20 Daniel: Praise the name of God forever and ever,
        for all wisdom and power belong to Him.
21     He sets in motion the times and the ages;
        He deposes kings and installs others;
    He gives wisdom to the wise
        and grants knowledge to those with understanding.
22     He reveals deep truths and hidden secrets;
        He knows what lies veiled in the darkness;
        pure light radiates from within Him.
23     I recognize who You are, and I praise You, God of my ancestors,
        for You have given me wisdom and strength.
    And now You have graciously revealed to me what we asked of You,
        for You have revealed to us the king’s dream and its meaning.

24 So Daniel went back to Arioch, the officer charged with rounding up and executing all the wise men in Babylon, and tried to stop him.

Daniel: Stop what you are doing. It is not necessary to execute the wise men of Babylon. Instead, take me to the king, and I will tell him what the dream means.

25 Arioch did not waste any time in bringing Daniel before the king.

Arioch (to Nebuchadnezzar): Mighty king, I have found a man from among the exiles from Judah who says he is able to tell the king what the dream means.

26 The king turned to Daniel, who you remember had been given the Babylonian name, Belteshazzar.

Nebuchadnezzar: So, Belteshazzar, are you able to tell me what I dreamed and what it all means?

Daniel: 27 The Chaldeans were correct. There are no wise men, enchanters, magicians, or sorcerers in all the world who are able to reveal the mystery the king requested. 28 But there is a God in heaven who can reveal such mysteries. The dream you dreamed and the visions you saw, King Nebuchadnezzar, unveil the future and disclose what will happen at the end of the age. Now I will tell you what you dreamed and the visions you saw as you slept in your bed.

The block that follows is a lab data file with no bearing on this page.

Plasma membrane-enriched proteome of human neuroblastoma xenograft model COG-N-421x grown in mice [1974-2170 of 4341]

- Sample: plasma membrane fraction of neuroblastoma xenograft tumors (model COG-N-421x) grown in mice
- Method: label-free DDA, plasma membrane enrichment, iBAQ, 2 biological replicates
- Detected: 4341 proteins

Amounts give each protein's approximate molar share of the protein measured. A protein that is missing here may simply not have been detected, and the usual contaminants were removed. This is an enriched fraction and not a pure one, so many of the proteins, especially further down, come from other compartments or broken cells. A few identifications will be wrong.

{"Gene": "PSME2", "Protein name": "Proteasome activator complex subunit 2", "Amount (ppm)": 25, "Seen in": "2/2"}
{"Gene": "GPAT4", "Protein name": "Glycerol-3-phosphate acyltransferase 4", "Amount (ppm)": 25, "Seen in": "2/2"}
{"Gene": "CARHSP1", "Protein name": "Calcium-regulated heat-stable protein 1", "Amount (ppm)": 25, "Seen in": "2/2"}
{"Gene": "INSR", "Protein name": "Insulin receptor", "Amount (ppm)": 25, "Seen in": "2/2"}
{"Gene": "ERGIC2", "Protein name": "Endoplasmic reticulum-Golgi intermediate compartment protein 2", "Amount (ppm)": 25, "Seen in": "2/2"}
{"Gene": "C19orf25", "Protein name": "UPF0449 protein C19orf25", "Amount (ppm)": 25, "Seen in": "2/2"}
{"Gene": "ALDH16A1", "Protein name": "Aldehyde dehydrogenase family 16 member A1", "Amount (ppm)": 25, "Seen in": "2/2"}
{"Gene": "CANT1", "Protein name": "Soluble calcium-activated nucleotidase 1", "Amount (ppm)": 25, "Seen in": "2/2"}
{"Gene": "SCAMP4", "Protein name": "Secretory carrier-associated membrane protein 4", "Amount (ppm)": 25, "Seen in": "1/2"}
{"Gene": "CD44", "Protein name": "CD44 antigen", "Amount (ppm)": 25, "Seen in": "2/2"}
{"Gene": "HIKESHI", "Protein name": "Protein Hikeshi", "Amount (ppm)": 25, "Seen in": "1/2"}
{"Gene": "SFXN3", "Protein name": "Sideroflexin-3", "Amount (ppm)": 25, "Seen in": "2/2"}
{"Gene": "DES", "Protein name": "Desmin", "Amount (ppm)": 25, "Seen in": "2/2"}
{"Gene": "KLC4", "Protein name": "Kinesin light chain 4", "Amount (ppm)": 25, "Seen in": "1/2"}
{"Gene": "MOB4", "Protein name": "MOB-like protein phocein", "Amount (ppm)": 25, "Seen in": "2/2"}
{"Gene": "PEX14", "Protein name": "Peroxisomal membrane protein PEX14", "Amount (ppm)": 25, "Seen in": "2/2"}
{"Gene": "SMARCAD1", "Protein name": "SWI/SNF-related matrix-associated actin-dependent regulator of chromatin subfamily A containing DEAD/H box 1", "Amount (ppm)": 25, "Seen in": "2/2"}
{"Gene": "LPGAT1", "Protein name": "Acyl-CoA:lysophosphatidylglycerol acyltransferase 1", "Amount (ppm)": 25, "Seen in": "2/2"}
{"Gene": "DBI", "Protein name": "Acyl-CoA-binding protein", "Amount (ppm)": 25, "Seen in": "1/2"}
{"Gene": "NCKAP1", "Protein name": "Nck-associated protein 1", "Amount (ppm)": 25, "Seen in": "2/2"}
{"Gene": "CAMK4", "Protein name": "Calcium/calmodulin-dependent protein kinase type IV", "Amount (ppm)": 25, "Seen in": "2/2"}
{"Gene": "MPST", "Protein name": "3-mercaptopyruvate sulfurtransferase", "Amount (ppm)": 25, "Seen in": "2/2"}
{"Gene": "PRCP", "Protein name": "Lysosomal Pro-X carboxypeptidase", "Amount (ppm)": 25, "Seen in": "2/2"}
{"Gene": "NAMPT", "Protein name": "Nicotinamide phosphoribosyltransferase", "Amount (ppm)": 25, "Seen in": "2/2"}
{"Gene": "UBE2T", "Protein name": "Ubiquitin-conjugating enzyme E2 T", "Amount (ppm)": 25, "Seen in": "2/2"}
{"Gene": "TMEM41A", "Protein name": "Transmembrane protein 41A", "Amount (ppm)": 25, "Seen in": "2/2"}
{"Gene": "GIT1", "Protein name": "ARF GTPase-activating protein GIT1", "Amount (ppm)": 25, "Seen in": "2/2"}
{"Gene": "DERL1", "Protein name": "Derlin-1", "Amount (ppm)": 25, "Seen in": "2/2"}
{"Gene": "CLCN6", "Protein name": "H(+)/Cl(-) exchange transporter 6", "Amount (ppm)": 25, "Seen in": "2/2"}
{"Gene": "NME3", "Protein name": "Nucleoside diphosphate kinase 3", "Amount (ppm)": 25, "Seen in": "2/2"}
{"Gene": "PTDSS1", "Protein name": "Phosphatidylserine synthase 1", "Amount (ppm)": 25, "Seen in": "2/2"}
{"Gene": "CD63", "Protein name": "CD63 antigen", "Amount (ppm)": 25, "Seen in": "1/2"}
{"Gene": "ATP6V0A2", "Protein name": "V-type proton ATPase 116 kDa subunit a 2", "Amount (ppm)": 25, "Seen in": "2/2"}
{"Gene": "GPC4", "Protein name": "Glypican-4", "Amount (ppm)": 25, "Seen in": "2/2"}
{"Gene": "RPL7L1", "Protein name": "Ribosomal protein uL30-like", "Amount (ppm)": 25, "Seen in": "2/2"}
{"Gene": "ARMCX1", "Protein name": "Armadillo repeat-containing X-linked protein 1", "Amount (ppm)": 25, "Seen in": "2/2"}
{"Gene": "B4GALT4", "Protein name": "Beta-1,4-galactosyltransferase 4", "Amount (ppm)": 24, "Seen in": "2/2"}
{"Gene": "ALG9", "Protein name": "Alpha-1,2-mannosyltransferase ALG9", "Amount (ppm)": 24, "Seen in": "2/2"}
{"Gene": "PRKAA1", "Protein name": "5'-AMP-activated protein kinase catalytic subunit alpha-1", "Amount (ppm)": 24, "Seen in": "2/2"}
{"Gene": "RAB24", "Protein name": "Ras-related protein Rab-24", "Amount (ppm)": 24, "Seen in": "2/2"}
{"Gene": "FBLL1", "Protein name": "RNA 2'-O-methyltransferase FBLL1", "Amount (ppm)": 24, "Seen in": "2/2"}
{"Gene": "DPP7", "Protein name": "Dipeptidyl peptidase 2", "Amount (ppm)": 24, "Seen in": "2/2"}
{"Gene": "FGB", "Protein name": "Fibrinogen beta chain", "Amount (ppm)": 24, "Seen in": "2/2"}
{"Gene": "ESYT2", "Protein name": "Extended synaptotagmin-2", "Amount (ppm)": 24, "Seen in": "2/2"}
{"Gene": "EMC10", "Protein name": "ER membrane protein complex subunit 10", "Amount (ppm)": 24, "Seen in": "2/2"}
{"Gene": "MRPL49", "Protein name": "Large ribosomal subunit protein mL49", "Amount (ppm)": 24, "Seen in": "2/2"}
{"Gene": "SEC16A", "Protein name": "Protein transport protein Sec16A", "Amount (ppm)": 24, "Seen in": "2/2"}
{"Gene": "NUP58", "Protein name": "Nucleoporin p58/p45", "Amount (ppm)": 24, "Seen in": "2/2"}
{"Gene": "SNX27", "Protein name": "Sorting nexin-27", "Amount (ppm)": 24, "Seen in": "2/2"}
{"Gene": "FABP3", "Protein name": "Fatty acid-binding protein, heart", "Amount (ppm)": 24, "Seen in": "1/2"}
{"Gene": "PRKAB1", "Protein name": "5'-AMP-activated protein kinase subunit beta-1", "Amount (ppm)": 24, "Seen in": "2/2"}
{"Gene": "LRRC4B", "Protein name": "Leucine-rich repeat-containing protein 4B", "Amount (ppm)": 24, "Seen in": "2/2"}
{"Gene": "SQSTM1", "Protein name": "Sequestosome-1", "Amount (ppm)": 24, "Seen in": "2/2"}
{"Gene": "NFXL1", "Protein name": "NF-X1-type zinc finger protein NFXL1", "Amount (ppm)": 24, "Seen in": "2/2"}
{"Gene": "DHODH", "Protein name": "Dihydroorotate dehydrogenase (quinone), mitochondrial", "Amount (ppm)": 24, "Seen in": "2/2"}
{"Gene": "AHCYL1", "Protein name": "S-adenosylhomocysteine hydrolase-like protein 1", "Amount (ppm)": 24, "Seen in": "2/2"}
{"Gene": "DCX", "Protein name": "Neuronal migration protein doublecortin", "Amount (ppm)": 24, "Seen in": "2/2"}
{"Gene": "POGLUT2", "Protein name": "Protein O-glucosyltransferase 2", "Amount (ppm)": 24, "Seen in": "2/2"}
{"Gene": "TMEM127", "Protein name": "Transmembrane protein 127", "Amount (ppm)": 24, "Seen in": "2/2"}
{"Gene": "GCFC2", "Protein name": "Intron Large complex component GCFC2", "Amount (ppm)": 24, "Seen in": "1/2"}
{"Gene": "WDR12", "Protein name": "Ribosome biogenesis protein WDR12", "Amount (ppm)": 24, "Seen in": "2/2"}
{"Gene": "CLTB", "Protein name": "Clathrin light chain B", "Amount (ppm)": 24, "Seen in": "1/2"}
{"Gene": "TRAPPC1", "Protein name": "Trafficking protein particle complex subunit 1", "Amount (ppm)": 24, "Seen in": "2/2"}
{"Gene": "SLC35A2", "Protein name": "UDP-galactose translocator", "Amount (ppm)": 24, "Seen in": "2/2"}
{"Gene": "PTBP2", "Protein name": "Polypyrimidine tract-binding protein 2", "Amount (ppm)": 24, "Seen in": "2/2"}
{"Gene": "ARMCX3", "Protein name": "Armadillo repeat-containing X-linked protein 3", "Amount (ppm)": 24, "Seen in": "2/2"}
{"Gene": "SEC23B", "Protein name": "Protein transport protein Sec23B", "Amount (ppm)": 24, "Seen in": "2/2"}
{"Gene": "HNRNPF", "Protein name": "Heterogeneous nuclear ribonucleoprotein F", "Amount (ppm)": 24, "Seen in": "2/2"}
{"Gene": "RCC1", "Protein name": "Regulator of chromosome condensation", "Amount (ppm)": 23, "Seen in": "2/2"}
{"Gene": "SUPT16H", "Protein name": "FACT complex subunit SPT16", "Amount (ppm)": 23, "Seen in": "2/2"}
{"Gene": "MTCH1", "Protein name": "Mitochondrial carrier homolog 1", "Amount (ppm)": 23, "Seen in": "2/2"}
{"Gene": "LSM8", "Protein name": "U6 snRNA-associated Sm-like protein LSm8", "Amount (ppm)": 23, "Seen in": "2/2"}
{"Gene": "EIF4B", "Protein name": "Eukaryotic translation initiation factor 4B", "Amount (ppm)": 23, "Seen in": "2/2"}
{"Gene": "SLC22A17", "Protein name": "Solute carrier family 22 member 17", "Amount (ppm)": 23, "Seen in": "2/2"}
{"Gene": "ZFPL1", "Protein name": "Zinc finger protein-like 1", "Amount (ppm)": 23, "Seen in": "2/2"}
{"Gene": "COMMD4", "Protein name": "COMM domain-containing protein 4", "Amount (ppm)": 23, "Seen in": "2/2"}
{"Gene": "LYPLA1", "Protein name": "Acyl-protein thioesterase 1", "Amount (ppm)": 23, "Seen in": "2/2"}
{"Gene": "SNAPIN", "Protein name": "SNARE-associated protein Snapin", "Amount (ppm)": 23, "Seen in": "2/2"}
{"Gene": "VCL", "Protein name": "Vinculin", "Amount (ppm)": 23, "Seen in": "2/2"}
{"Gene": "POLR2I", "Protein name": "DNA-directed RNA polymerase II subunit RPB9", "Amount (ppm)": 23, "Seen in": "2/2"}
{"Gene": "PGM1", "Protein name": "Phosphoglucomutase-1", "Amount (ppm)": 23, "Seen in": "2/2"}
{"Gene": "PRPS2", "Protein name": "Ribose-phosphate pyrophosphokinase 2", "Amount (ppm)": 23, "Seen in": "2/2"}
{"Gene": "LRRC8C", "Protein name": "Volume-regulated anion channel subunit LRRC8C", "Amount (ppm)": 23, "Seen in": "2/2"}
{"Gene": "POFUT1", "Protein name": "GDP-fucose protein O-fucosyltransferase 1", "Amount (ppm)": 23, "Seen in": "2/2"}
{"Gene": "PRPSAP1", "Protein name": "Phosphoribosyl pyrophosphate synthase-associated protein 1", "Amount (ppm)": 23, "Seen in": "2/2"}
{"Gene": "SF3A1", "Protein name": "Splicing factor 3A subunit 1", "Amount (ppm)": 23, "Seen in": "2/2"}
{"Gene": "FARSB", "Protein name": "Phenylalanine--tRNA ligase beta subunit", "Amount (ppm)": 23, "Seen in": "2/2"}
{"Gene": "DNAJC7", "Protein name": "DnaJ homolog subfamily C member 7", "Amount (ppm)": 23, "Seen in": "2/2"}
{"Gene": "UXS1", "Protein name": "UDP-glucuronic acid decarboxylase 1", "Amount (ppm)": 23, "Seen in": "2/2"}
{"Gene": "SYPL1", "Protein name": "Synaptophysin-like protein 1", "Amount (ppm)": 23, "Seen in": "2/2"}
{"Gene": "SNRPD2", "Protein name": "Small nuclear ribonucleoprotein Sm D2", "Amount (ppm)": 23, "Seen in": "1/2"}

29 Good king, as you lay in your bed that night, thoughts about the future sprang up in your mind, and the revealer of all mysteries unveiled to you what is going to happen. 30 I am here today, not because I have greater wisdom than any other in the land, but because God in His wisdom has revealed this mystery to me. It is God’s plan that the king knows the meaning of this dream and understands the thoughts that raced through your mind.

Daniel agrees with the counsel given to the king by his own advisors. No worldly source can possibly answer the king’s challenge. To know the content of the dream without any prior information is beyond anyone but the God of Israel.

Daniel: 31 In your dream, you were looking, O king, and suddenly a great statue of what appeared to be a man stood before you. It was enormous in size, shining bright as the sun at midday. Its appearance was frightening. 32 The head of the statue was fashioned of fine gold, its chest and arms of silver, its trunk and thighs of bronze, 33 its calves of iron, and its feet partly of iron and partly of clay. 34 As you were watching, a special stone was quarried and cut, but not by human hands. The divinely hewn stone began to move; it struck the statue on its iron and clay feet and smashed them to pieces. 35 Suddenly the entire statue collapsed—its iron, clay, bronze, silver, and gold were all broken into pieces and turned to dust, like the chaff carried away by the wind from the threshing floors in summer. Soon not a trace of the statue was left. But the divinely hewn stone that struck the statue became a mountain that filled the whole earth. 36 That, good king, was your dream.